Norra Kvill national park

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Designated by the government in 1927, and expanded from a mere 0.27 square kilometers (0.10 square miles) to its current 1.14 square kilometers (0.44 square miles) in 1989, Norra Kvill national park is still one of Sweden's smallest. Situated in the municipality of Vimmerby in the upland of the country's south, the park is a protected area of primeval forest left undisturbed by mankind.

No trees have been felled for more than one and a half century, leaving some pine trees more than 350 years old with diameters up to 2½ meters (100 in) and heights of about 35 meters (115 ft). The maintenance plan is to let nature tend to itself as much as possible.

The terrain is rugged and steep in some areas. Trails lead around two lakes, Lilla Idgölen and Stora Idgölen, home to waterlilies and bogbeans, to the Idhöjden hilltop, which provides a nice view over the area.

The moss-covered wilderness with giant boulders and huge standing and fallen trees create a mysterious atmosphere, particularly around the larger of the lakes, Stora Idgölen. It is plain to see where Astrid Lindgren, Sweden's most beloved author of children's books and a native to the region, found inspiration for the milieu in Ronia, the Robber's Daughter and other works.

The park is located 7 km (4½ mi) south of Ydrefors, accessible by turning off the road between Vimmerby and Norra Vi at the appropriate sign. Parking and signs with visitor information are available. There is plenty of genuine and picturesque accommodation in the vicinity (but check availability first), and the surrounding nature is also worth exploring. Just a few kilometers south of the park is one of Europe's oldest and biggest trees, an oak known as Kvilleken or Rumskullaeken, depending on the local consulted.

Following is a translation of the conditions governing Norra Kvill national park, obtained from internat.naturvardsverket.se. It may be out of date, and is for educational purposes only. Do not blame me if you get in trouble, yada, yada. The conditions translated into the text below apply only to Norra Kvill. Other national parks have other conditions specified for them.


Regulations for Norra Kvill National Park

Extracts from Proclamations SNFS 1987:18 and SNFS 1994:4

Within the national park it is forbidden to:

Rules concerning the announcement of exceptions to these regulations are specified in § 5 of the National Park Ordinance (1987:938).

Notwithstanding the prohibitions noted above, it is permitted:

  • for personnel authorized by the national park administration to maintain or improve paths and trails, or to carry out other measures specified by an approved management plan.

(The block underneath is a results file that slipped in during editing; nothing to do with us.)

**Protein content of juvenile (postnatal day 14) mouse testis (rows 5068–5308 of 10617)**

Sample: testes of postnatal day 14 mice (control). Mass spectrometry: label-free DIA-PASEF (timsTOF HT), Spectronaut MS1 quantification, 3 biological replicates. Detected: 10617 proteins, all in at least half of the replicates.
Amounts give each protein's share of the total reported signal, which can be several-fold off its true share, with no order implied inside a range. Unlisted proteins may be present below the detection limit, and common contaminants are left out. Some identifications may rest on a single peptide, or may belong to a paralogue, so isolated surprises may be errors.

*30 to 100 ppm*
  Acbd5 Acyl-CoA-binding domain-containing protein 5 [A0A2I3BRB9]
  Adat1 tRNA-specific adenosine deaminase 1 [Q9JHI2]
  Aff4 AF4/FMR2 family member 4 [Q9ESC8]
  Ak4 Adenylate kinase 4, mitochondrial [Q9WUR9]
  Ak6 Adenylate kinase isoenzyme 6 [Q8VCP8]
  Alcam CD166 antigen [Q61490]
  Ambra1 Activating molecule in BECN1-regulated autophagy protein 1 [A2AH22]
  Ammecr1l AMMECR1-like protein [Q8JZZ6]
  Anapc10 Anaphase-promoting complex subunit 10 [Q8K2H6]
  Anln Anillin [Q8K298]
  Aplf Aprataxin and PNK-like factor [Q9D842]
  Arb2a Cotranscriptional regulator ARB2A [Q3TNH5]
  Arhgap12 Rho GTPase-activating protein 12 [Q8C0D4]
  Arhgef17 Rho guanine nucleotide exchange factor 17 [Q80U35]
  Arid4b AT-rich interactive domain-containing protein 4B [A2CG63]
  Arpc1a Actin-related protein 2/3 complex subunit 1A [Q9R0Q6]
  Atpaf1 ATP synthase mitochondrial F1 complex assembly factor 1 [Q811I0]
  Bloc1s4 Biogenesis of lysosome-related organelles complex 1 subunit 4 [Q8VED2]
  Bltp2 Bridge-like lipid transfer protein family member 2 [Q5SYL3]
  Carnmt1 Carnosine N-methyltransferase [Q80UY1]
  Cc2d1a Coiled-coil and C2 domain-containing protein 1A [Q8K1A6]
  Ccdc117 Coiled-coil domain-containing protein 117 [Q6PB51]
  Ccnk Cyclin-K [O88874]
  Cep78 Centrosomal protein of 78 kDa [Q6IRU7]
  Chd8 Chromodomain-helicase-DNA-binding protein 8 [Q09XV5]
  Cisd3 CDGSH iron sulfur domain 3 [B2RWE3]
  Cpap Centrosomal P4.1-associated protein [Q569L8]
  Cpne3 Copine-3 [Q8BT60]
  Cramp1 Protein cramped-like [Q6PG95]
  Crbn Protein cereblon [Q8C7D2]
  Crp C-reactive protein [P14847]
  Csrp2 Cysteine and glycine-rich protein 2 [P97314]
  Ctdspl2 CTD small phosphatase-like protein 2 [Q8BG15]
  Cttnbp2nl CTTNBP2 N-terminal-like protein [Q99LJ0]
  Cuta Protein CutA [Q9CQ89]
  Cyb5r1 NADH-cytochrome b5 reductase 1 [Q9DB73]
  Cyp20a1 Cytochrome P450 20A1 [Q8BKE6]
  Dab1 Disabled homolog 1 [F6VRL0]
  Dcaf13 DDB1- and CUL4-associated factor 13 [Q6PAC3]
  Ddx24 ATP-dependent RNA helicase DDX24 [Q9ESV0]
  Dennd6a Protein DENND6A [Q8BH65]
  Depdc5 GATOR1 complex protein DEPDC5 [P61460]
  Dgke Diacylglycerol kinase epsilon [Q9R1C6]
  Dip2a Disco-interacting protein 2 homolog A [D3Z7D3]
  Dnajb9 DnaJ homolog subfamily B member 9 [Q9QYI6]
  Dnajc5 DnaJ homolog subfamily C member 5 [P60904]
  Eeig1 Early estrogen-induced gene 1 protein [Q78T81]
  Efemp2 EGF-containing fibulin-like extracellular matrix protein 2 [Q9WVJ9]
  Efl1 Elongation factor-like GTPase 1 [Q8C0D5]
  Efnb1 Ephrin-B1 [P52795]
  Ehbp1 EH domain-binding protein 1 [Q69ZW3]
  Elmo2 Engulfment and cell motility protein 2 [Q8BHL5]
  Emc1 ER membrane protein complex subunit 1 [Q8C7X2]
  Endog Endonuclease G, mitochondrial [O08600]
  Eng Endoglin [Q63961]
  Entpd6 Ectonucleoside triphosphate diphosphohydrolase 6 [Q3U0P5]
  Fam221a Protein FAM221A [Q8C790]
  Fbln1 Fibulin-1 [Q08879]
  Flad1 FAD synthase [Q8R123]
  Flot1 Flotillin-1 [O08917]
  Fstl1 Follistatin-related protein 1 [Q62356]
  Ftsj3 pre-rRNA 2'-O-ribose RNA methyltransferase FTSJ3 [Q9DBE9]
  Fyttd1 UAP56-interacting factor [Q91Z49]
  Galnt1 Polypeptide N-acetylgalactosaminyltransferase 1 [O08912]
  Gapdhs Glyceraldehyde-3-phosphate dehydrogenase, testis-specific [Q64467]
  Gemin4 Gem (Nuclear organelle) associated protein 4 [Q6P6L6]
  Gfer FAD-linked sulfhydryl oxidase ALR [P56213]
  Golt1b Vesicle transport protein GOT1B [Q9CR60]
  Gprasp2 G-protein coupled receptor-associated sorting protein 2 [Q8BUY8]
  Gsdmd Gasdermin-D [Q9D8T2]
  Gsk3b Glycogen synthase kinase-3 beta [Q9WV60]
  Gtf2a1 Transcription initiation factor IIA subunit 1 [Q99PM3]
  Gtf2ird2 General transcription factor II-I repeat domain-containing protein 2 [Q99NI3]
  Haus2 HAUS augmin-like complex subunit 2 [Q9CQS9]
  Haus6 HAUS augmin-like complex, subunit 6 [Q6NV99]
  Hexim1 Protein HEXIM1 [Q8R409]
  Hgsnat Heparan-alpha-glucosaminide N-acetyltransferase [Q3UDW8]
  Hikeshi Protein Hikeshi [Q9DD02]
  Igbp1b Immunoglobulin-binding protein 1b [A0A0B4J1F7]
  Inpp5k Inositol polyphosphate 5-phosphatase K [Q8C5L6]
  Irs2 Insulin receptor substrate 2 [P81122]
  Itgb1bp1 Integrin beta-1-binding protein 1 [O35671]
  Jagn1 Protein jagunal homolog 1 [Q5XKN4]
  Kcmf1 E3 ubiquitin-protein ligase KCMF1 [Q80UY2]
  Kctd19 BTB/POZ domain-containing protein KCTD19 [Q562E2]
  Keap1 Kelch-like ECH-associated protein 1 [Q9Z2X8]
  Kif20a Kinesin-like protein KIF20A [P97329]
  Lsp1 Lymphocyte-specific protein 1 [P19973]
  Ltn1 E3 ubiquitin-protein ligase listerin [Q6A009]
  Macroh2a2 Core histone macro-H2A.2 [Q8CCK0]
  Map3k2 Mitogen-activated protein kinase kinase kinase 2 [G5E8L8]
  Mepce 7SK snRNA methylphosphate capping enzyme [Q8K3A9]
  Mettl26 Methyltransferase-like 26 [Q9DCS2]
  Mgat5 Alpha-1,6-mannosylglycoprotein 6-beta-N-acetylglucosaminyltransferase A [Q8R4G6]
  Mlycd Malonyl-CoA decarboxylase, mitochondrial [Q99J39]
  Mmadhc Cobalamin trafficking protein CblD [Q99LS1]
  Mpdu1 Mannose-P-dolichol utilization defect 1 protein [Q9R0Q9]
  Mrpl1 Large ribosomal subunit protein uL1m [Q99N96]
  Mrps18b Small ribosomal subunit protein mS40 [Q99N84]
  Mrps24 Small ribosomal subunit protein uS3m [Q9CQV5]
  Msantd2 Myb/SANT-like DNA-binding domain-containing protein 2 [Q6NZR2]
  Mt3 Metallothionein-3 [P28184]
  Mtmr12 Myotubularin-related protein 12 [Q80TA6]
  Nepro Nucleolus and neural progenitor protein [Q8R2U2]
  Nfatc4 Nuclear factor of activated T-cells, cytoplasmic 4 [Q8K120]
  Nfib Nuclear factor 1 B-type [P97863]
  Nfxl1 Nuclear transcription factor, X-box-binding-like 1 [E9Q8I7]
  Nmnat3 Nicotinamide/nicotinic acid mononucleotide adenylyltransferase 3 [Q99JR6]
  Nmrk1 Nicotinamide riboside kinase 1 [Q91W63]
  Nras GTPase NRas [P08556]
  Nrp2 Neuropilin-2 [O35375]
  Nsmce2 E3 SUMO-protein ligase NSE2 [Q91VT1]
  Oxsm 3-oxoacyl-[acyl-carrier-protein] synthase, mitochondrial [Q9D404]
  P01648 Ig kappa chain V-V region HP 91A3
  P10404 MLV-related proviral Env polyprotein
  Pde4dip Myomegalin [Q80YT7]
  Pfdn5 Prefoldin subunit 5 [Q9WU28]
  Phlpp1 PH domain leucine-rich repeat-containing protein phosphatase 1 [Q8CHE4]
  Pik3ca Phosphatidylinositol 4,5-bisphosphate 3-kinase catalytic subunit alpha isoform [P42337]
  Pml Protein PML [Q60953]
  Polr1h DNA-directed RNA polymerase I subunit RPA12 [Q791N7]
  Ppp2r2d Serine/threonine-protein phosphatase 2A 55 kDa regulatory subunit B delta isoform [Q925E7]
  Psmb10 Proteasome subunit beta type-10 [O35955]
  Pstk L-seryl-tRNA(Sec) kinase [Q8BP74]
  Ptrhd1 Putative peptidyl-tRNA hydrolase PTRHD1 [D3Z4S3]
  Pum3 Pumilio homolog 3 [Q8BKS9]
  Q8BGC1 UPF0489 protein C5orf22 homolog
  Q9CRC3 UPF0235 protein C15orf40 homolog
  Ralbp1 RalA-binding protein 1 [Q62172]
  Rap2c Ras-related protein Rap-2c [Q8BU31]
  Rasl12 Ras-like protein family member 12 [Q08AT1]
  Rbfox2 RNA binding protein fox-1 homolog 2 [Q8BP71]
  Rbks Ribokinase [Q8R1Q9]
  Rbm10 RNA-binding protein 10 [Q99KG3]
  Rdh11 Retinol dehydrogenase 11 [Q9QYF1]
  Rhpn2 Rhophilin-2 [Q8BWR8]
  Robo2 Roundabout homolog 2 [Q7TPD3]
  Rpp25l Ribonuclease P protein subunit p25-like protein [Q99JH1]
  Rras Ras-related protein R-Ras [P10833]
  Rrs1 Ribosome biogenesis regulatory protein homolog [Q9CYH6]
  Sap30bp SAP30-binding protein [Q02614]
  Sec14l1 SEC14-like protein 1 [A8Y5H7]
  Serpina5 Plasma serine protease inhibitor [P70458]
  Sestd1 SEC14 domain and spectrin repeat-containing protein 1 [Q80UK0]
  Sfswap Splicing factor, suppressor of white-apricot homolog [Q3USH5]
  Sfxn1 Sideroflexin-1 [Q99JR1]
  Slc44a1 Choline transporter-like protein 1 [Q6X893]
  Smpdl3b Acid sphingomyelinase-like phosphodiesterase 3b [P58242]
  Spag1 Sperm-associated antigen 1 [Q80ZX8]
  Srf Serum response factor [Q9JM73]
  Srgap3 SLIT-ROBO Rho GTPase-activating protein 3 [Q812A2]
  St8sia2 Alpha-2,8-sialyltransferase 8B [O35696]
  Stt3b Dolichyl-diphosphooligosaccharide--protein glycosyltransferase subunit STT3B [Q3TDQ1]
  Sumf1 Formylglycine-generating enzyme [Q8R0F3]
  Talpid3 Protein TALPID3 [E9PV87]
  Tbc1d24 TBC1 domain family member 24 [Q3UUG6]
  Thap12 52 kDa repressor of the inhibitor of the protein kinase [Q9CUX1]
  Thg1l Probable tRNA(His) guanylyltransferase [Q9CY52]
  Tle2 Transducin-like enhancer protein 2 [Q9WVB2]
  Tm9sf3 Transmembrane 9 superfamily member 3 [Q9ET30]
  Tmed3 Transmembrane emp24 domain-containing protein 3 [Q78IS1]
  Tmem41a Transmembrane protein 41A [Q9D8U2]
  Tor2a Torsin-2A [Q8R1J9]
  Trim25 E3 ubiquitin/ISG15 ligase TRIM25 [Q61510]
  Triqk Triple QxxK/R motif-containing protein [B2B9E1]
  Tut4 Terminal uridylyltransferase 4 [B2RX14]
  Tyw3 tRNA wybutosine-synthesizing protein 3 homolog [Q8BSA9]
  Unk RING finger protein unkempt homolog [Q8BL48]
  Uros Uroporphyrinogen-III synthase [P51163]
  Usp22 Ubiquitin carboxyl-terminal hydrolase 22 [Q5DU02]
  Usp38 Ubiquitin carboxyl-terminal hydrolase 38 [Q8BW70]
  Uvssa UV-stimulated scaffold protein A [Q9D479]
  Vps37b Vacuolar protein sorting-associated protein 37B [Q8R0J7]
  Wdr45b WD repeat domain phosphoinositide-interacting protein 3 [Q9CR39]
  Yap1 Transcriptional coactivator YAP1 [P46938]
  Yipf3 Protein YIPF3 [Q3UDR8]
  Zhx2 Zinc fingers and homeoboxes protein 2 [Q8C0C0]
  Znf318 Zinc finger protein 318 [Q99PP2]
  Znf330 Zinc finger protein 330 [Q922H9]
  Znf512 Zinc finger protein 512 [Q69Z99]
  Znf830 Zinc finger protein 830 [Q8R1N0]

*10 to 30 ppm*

• for personnel of the national park administration to use motor vehicles in the performance of their duties, and for officials carrying out duties related to health care, police work and emergency rescue to use boats, dogs and appropriate vehicles where necessary. If possible, the national park administration shall be notified prior to any such use; otherwise, as soon as possible following completion of each task.
  • to track down and destroy injured wildlife, and to use unleashed dogs for that purpose.
  • to monitor environmental conditions in accordance with an approved programme, and in so doing to take necessary samples, use boats and land vehicles, and to make marks on the ground and trees.

Proclamation SNFS (1987:18) concerning regulations for Norra Kvill National Park

Most recent revision and reprinting: SNFS 1994:4.
Based on § 4 of the National Park Ordinance (1987:938), the Swedish Environmental Protection Agency proclaims the [above] regulations for Norra Kvill National Park in accordance with the second paragraph of § 5 of the Nature Conservation Act (1964:822).

Effective date

Proclamation SNFS 1987:18. This proclamation shall come into effect on 1 January 1988.
Proclamation SNFS 1994:4. This proclamation shall come into effect two weeks following the date of printing. (Date of printing: 1 September 1994.)


Information synthesized from www.naturvardsverket.se and www.turism.vimmerby.se. When I began noding the national parks of Sweden, there were no translations of the national park regulations available, and I translated the regulations myself. Since then, the Swedish EPA has begun publishing translations on their Web site, from where the regulations above were blatantly copied and marked up. The regulations are explicitly excluded from protection by the copyright law (1960:729) in 9 § of said law.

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